NIEHS notified Plaintiffs that NTP will be publicly posting to NTP’s website the materials provided to the NTP Board of Scientific Counselors (BSC) working group that is evaluating the comments on the monograph and the related meta-analysis, as well as NTP’s responses thereto. The materials posted will include the May 2022 prepublication monograph and the related meta-analysis, both of which are presently subject to the court’s December 2, 2022 protective order… The posting will also include, without attribution or complete date information, the agency comments sought by the subpoena as well as NTP’s responses thereto.
Thus, on March 15, 2023, NTP posted on its website a full set of the draft documents it had earlier provided to the BSC and BSC’s Working Group, namely:
The draft NTP Monograph, including the September 2022 marked-up “working” draft with Reviewers’ Comments and NTP Authors’ Responses (names redacted); the May 2022 “prepublication” draft; and an October 2021 draft.
The draft NTP Meta-Analysis Manuscript and Supplemental Materials (July 2022 version), plus Reviewers’ Comments and NTP Authors’ Responses.
A September 2020 draft of the combined monograph and meta-analysis, along with NTP’s 2022 responses to NASEM’s 2021 comments on this draft.
Conclusions of Draft NTP Monograph
The September 2022 draft Monograph draws the following conclusions:
There is low confidence in the scientific evidence for an association between fluoride exposure and adult cognition.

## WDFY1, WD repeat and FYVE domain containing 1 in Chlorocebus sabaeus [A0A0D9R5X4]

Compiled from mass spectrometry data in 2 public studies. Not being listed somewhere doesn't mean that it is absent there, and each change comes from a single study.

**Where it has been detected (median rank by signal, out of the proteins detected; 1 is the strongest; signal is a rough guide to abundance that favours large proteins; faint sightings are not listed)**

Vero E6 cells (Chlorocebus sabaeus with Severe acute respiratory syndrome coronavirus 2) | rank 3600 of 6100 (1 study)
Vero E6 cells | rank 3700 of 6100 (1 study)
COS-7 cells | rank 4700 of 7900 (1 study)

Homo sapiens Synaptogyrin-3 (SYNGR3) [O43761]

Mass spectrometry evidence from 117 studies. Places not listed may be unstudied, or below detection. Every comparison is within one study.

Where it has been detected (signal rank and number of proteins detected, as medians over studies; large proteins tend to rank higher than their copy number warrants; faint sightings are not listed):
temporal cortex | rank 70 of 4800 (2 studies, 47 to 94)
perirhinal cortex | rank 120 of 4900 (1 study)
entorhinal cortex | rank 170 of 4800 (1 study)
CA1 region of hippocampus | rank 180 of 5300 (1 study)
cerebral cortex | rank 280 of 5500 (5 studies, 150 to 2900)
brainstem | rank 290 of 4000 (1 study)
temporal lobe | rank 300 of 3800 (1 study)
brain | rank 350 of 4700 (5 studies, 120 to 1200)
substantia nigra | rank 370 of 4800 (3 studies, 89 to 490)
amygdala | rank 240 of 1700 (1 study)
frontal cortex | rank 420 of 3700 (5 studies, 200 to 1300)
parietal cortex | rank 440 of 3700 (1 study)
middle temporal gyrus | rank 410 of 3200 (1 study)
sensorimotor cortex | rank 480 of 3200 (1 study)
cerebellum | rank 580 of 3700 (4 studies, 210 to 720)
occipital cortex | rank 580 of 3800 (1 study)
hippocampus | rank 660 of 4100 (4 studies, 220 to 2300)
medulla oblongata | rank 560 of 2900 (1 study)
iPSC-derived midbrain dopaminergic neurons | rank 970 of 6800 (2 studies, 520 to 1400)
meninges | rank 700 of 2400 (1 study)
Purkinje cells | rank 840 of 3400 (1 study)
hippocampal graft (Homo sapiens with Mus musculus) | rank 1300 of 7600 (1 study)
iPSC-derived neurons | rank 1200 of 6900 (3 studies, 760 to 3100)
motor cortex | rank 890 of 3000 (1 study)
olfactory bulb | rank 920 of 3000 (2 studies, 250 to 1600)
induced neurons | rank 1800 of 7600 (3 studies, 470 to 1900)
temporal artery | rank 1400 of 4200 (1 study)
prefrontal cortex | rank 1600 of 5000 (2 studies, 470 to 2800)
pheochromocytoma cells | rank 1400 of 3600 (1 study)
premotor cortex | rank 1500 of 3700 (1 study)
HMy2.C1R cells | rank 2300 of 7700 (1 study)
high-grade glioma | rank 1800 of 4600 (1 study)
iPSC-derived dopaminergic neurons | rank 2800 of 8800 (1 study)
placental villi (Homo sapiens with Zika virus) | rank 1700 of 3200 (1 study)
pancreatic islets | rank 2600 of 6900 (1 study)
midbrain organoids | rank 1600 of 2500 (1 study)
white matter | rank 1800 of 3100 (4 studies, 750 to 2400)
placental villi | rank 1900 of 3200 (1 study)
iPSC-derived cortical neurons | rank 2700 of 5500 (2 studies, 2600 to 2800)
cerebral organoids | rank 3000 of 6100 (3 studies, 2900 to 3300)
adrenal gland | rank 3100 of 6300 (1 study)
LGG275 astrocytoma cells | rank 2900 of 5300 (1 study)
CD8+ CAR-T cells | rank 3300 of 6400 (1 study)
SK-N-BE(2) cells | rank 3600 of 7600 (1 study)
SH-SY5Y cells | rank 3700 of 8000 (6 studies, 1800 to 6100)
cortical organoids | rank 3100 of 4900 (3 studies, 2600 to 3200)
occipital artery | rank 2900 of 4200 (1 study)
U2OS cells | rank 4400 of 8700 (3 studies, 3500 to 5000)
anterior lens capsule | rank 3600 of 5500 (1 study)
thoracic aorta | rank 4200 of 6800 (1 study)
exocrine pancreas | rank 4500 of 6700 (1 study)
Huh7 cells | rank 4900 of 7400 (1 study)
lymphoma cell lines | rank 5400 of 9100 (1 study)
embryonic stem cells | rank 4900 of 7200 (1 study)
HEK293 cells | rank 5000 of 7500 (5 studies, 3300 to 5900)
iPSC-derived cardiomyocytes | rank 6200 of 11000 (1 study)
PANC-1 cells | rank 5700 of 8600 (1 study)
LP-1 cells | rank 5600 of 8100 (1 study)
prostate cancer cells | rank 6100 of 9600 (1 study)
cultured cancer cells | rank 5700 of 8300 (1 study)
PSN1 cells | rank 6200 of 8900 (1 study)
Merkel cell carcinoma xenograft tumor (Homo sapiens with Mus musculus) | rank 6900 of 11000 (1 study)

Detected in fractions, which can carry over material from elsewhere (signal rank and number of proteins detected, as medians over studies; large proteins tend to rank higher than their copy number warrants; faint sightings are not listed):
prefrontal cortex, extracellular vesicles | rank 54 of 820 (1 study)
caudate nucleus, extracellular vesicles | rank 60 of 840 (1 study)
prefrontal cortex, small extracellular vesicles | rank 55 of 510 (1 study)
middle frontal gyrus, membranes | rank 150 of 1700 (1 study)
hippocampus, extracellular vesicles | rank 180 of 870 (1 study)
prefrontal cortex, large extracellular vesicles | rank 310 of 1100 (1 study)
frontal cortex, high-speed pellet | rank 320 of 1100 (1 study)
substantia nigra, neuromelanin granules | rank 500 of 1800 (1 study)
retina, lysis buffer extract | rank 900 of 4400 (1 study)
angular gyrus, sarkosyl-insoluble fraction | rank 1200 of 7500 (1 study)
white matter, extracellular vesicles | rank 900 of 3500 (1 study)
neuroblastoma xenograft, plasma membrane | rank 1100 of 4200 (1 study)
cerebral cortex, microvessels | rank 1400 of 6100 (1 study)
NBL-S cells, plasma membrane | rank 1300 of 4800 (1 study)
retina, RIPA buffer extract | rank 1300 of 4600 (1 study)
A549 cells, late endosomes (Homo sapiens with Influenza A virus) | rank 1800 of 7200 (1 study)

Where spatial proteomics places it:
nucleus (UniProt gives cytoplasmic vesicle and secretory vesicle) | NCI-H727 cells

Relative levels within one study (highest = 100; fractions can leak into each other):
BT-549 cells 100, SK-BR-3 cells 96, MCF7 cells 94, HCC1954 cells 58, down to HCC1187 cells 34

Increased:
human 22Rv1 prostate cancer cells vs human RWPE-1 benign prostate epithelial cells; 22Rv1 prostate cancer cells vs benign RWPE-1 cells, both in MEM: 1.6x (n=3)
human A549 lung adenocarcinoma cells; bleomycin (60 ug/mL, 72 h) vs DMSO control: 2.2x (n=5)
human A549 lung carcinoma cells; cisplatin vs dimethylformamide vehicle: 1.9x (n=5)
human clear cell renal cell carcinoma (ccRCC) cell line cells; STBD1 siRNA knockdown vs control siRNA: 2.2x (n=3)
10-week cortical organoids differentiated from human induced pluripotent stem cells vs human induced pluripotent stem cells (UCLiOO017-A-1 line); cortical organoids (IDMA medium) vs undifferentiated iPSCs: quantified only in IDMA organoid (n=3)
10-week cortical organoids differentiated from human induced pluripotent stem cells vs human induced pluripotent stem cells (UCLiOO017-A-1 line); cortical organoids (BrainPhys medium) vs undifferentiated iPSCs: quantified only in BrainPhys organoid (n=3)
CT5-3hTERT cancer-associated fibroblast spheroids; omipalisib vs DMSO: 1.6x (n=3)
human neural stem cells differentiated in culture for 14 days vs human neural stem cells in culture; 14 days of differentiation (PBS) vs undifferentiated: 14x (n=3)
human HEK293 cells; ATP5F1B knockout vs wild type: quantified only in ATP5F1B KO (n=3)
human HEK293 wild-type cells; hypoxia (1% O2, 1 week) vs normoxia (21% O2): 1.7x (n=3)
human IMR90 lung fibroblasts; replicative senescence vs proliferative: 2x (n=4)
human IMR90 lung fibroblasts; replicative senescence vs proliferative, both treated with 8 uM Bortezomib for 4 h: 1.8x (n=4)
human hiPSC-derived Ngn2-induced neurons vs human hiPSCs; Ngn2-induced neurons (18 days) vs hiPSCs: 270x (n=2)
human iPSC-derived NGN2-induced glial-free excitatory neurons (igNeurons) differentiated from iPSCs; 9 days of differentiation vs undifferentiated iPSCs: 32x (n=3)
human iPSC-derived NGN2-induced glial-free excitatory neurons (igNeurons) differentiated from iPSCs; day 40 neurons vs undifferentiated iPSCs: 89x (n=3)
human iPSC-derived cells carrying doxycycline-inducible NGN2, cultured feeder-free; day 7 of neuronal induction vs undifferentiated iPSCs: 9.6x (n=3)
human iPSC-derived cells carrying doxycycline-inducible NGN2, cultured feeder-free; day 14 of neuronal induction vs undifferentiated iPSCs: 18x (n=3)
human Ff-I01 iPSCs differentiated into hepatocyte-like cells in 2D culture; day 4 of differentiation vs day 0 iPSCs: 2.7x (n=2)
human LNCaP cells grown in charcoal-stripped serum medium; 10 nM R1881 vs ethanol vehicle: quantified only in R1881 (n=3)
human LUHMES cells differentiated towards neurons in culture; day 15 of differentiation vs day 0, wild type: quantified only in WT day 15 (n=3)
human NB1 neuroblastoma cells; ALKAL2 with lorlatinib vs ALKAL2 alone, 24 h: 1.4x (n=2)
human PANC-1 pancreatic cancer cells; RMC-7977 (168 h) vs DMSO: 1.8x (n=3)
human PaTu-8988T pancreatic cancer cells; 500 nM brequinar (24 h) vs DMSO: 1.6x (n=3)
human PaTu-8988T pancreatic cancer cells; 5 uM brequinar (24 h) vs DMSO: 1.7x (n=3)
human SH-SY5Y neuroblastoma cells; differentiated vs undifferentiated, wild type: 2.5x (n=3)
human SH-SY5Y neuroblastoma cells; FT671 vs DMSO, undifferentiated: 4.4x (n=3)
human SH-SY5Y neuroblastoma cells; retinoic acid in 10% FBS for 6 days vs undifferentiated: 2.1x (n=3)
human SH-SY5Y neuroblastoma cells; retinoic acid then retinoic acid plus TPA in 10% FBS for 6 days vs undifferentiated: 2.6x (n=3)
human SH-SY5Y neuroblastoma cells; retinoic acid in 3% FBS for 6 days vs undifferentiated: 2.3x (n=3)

There is moderate confidence in the scientific evidence for an association between higher fluoride exposure (?1.5 mg/L in drinking water) and lower IQ in children. [That is more than twice the level of 0.7 mg/L recommended by the US Department of Health and Human Services for treating the public water supply. None of the 19 studies relied upon was performed in the US.]
There is low confidence in the scientific evidence for an association between fluoride exposure and other cognitive or neurodevelopmental outcomes in children.
The draft Monograph did acknowledge the benefits of fluoride with respect to oral health but noted that they were not the focus of the report.
The BSC Working Group is expected to present the results of its review of the draft Monograph and Meta-Analysis to the BSC at a public meeting on May 4, 2023. The deadline for written public comment submissions and oral comment registration is April 28, 2023.
*Original full-text article online at: https://www.natlawreview.com/article/lawsuit-forces-early-release-ntp-s-draft-report-fluoride-and-its-potential